It is so very loud in here. "I'M SORRY?" I shout.
"MLLNGHROSE, THZZWHR I RLLY CRNK INGUP!"
"MELROSE IS WHERE YOU REALLY CRANK IT UP?"
Oh god. We are turning onto Melrose. He reaches for the little joystick that controls the colossal power of the world's crudest sound system. "That's O.K.," I say nervously. "You already—"
But it is too late. The system is cranked, and there is nothing that can be done by any human, save Shaq, to uncrank it. Arm hairs stand. The volume numbers climb...20...people on the street look up in shock...35...the heads of old men in barbershops snap up in horror...42...I am trapped inside Dick Vitale's larynx.
Shaq rolls his window down and grins wildly at the stunned people on the street. Two blocks later, he turns the dial down to 3. "I love to see the reactions, bro," he says. "Old people just hate it."
Cripes, it's loud in here. This is because Shaq has just spun a 360-degree vortex move ending with a Herman Munster jam in the slack-jawed face of Mike Brown of the Phoenix Suns. This is last Friday night, Shaq's first night back after missing 28 games in rehab. He is only supposed to play a little, but he gets carried away, ding-ding-dinging up a game-high 24 points along with 11 rebounds, two assists and three blocked shots. The Lakers win 114-98, flushing the Suns' winning streak at 11, and all is right with the great Los Angeles basin and one very big knee. Shaq is baq. On Sunday he nails a baseline jumper at the buzzer to beat the Utah Jazz 100—98.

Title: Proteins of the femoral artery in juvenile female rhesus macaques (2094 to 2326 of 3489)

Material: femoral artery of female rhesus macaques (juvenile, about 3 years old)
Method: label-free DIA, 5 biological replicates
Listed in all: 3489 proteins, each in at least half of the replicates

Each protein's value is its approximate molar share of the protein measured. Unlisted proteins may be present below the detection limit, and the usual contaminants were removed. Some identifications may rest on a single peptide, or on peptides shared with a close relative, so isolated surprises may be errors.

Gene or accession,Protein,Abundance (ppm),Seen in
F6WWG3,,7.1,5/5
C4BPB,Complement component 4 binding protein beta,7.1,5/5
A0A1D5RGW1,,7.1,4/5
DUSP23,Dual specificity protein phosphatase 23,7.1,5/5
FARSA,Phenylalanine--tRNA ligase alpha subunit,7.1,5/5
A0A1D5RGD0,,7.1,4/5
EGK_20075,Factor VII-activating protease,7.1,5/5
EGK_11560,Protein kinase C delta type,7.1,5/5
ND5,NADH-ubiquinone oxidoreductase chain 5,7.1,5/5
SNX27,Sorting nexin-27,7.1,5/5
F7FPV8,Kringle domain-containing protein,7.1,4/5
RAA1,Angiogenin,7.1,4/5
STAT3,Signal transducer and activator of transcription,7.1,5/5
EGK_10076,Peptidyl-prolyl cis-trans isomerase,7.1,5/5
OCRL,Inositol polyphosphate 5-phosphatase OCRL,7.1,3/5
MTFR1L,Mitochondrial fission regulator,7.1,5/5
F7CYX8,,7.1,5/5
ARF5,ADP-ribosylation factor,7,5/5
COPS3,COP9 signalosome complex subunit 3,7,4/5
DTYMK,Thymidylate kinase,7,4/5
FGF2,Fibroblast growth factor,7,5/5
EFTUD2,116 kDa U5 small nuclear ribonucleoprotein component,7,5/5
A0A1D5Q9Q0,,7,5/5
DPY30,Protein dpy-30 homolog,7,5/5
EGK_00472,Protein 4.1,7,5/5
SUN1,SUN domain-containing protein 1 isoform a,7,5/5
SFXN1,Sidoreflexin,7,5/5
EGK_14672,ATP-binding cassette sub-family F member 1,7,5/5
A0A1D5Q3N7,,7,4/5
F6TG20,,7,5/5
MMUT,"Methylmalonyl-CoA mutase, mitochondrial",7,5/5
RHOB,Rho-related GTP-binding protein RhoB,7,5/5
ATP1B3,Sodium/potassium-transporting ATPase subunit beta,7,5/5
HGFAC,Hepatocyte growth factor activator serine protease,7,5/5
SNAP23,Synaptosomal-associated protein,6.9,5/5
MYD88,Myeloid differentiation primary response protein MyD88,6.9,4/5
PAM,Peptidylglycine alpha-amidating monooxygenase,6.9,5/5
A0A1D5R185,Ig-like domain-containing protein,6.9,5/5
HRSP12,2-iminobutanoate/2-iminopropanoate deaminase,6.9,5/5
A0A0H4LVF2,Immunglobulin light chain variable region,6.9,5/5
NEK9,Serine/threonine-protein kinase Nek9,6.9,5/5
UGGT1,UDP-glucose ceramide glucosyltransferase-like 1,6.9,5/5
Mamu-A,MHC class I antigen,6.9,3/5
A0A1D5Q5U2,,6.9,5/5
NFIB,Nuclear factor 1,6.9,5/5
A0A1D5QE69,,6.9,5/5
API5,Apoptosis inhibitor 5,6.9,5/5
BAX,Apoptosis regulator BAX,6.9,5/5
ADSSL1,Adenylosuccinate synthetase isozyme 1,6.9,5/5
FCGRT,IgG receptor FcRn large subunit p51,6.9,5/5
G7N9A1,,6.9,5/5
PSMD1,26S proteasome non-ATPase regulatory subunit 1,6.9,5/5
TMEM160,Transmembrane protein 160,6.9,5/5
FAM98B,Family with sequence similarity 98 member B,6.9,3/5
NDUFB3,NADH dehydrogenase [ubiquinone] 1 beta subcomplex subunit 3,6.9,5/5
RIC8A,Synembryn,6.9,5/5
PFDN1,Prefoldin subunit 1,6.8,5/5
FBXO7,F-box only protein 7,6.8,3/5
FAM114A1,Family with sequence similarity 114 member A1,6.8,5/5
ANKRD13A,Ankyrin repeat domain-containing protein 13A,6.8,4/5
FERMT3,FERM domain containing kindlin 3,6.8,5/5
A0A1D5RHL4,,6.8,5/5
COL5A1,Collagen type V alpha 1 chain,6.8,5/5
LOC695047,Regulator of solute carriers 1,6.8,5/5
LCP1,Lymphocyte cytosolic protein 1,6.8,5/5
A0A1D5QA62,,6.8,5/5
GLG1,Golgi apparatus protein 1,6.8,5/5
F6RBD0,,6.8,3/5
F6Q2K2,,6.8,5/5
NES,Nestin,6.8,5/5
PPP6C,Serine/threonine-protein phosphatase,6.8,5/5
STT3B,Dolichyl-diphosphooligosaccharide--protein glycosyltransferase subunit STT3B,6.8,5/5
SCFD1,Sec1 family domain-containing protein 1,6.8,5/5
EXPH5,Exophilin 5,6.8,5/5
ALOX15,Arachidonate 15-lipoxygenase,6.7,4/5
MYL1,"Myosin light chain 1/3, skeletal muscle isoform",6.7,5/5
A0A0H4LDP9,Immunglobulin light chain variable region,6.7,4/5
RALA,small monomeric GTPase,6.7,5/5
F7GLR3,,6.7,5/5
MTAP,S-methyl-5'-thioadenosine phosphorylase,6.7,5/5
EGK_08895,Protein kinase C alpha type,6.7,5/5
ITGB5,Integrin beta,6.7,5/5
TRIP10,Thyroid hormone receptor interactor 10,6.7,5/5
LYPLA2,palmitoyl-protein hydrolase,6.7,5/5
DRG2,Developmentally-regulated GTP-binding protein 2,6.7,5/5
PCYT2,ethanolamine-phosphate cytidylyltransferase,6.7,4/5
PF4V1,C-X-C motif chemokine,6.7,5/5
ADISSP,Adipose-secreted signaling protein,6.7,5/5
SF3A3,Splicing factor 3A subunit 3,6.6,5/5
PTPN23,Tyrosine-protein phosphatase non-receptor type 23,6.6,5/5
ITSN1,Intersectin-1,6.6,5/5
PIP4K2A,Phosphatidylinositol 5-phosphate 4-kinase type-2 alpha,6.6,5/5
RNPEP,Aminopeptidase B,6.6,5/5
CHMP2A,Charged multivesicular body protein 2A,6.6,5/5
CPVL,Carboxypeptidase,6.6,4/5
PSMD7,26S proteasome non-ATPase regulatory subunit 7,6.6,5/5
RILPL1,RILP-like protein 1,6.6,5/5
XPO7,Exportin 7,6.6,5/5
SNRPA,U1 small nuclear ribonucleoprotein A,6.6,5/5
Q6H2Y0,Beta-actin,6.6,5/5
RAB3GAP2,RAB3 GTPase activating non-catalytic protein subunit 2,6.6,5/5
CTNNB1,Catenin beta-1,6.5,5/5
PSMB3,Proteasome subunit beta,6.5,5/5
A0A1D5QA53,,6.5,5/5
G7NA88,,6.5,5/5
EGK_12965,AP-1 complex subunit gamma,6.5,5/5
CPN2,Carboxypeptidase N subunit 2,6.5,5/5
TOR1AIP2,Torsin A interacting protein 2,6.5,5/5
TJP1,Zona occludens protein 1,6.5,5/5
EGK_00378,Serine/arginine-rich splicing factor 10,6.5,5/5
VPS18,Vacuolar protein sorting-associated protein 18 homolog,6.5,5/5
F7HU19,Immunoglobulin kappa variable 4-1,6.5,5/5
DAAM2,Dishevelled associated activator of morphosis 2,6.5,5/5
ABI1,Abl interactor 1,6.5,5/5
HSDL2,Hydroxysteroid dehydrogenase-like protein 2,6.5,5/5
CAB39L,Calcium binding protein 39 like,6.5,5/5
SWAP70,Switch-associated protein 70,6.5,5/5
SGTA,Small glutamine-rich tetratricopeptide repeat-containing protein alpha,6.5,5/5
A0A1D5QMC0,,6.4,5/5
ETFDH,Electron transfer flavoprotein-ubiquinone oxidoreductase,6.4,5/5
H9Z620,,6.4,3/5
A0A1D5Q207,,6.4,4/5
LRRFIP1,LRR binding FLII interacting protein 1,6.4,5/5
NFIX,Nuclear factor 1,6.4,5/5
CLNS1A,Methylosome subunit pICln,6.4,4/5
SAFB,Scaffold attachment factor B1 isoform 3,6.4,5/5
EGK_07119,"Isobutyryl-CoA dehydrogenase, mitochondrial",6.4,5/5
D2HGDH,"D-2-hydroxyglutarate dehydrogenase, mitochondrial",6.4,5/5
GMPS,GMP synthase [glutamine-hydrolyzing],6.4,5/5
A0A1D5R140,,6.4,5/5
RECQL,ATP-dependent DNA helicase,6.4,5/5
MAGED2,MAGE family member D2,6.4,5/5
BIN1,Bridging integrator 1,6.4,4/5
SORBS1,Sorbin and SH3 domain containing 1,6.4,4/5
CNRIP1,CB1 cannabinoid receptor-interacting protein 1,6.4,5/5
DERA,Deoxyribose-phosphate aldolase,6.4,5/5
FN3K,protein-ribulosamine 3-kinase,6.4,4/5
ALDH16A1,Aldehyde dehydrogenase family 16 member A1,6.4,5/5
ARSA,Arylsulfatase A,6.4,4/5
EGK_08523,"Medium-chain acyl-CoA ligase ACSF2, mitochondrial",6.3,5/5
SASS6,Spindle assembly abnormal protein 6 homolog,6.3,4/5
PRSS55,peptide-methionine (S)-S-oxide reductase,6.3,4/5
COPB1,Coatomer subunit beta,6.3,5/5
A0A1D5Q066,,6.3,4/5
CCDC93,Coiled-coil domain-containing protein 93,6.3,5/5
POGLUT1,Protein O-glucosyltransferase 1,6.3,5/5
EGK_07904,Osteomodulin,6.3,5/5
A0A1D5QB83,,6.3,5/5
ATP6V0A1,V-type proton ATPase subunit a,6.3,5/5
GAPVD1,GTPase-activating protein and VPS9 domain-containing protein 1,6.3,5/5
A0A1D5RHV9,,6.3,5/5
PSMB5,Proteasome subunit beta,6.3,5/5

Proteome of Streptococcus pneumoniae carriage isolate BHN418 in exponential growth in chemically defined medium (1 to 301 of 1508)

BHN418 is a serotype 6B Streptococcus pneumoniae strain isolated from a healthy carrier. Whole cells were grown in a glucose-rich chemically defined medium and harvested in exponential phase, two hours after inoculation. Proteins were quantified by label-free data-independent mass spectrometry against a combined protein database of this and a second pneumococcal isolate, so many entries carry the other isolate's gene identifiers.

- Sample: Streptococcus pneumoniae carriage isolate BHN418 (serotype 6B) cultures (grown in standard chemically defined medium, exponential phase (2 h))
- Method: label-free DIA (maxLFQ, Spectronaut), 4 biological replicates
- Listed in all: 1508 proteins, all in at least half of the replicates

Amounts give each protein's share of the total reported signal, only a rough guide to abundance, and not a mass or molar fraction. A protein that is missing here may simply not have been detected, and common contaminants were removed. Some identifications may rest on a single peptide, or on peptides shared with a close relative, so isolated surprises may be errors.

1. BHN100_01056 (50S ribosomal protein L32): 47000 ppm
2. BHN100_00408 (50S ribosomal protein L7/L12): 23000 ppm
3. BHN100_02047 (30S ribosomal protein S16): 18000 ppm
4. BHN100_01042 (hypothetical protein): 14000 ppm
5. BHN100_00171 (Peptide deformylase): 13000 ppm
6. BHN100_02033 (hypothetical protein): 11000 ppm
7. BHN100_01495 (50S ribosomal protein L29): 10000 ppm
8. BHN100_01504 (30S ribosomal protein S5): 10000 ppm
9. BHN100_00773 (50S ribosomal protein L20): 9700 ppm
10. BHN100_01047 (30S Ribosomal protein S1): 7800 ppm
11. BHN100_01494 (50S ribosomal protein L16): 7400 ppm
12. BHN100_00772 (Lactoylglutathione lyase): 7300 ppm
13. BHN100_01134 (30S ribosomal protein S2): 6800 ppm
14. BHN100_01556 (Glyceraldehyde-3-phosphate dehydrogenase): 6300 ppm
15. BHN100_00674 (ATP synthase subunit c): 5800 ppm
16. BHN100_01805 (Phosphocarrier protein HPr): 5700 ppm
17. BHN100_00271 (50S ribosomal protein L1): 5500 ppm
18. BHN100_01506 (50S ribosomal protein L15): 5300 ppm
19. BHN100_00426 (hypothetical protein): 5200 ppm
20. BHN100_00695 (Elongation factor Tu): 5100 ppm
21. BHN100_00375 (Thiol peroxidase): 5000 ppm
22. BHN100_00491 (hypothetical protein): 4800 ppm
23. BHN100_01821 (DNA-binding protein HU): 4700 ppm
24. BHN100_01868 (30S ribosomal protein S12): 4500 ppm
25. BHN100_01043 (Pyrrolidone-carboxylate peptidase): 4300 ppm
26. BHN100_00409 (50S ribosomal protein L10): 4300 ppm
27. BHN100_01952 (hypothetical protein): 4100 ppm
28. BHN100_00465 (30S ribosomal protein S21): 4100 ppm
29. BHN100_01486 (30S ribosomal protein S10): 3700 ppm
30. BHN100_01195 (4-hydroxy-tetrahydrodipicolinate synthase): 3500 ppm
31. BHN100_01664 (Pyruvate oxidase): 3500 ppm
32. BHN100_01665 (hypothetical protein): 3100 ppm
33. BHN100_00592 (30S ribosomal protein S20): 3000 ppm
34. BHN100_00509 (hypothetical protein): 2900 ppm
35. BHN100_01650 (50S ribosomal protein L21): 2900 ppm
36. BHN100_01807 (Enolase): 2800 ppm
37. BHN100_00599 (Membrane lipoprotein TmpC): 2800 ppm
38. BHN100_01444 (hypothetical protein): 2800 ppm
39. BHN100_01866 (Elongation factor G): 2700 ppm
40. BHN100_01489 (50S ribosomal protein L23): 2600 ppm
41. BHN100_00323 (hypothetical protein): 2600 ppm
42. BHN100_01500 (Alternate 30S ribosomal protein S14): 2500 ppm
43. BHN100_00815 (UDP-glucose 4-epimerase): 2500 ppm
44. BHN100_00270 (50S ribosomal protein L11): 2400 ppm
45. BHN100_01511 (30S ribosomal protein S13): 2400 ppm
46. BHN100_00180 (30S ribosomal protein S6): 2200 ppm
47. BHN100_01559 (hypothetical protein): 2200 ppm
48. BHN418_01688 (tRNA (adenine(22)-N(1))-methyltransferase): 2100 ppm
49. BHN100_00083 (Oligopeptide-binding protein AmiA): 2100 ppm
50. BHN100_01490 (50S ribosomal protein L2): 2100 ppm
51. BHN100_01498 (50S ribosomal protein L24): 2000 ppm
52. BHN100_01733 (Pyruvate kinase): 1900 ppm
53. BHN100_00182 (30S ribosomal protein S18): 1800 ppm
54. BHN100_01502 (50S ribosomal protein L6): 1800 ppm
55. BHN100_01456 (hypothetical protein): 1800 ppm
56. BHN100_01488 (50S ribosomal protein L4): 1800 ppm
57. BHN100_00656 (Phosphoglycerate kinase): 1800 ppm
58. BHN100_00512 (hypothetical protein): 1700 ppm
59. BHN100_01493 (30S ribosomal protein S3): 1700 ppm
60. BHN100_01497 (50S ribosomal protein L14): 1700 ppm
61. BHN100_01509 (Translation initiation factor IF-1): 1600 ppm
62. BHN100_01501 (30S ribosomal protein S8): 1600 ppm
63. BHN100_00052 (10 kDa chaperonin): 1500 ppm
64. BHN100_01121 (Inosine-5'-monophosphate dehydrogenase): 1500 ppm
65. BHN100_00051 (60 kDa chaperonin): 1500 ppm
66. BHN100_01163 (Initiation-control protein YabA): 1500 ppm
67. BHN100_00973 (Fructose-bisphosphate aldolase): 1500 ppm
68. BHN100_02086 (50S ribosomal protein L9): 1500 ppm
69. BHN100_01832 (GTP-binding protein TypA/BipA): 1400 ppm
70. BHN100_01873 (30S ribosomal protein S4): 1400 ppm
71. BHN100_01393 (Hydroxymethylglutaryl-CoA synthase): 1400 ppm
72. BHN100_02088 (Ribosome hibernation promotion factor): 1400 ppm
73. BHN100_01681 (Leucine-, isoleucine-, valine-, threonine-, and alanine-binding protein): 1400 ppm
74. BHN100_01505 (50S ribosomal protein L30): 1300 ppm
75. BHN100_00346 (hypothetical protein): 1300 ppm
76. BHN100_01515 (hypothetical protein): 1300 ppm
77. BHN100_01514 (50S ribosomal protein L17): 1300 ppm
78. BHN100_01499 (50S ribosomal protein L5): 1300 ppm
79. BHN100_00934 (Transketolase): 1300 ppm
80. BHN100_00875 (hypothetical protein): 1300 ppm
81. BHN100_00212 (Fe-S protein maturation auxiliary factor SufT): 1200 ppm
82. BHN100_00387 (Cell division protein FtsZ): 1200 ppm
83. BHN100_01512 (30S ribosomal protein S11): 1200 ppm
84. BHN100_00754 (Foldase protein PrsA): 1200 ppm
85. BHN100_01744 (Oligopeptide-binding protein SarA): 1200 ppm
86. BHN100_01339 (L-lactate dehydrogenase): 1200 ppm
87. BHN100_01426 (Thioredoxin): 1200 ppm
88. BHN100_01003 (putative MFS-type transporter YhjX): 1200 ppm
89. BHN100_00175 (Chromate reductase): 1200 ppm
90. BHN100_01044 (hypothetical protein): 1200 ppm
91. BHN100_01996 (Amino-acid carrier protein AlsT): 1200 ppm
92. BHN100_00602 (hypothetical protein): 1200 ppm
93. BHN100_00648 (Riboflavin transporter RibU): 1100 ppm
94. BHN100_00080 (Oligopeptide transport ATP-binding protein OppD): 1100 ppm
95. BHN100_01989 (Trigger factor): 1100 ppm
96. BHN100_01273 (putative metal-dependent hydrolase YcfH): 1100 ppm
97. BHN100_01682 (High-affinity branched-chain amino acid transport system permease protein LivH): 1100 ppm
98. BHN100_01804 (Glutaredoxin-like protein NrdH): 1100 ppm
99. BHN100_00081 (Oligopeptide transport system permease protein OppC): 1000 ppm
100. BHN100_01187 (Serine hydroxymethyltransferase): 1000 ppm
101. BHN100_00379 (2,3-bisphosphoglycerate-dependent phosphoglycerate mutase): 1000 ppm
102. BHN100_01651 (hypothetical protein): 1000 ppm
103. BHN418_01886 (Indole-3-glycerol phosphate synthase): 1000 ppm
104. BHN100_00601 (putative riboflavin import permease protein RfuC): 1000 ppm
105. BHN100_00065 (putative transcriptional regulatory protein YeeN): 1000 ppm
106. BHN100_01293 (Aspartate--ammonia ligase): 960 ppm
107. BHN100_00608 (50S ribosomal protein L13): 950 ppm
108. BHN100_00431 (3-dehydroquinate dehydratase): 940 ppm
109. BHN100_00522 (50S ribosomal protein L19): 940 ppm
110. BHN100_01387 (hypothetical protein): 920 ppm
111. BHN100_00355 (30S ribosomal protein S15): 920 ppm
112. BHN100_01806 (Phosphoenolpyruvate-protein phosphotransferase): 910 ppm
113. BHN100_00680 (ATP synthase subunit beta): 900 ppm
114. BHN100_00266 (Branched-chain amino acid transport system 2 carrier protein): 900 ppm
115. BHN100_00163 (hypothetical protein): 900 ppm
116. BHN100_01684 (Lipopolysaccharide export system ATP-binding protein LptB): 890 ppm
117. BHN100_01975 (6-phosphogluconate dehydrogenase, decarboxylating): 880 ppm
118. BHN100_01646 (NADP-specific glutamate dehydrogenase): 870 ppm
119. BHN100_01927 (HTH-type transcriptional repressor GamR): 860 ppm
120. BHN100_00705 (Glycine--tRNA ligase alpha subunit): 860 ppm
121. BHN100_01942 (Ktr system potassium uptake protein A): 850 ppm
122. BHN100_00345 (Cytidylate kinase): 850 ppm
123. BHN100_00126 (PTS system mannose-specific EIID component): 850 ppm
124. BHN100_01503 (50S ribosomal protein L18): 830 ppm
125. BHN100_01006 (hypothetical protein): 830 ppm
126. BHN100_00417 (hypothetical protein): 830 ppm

"It's like the '80s are here again," says an usher. Since Shaq came to L.A., stars are leather-to-leather once more at the Forum (so far this season: Jack Nicholson, Jim Carrey, Arsenio Hall—he's back!—Cindy Crawford, Garry Shandling, Denzel Washington, Brandy, Sharon Stone, Dennis Miller, Pete Sampras, Kevin Costner, Evander Holyfield, the usual assortment of Baldwins, Robert Shapiro and everybody else you can think of from the O.J. trial).
All-Star swingman Eddie Jones has been terrific. Rookie center Travis Knight has been nice. But Shaq is the main reason L.A. is hot. No Laker has scored like this since Abdul-Jabbar in 1980-81. No Laker has rebounded like this since Abdul-Jabbar in 1978-79. No Laker has blocked shots at this rate since Abdul-Jabbar in 1979-80. Shaq is the leader of the team: He climbed all over La-Z-Boy forward Elden Campbell early in the year, he's chaperoning rookie guard Kobe Bryant through his teenage years ("Can you believe how loud that stereo is?" says Bryant), and he's keeping point guard Nick Van Exel somewhere in the vicinity of this planet. "We had heard he wouldn't do much voicing of his opinion here," Lakers coach Del Harris says of Shaq. "But he has."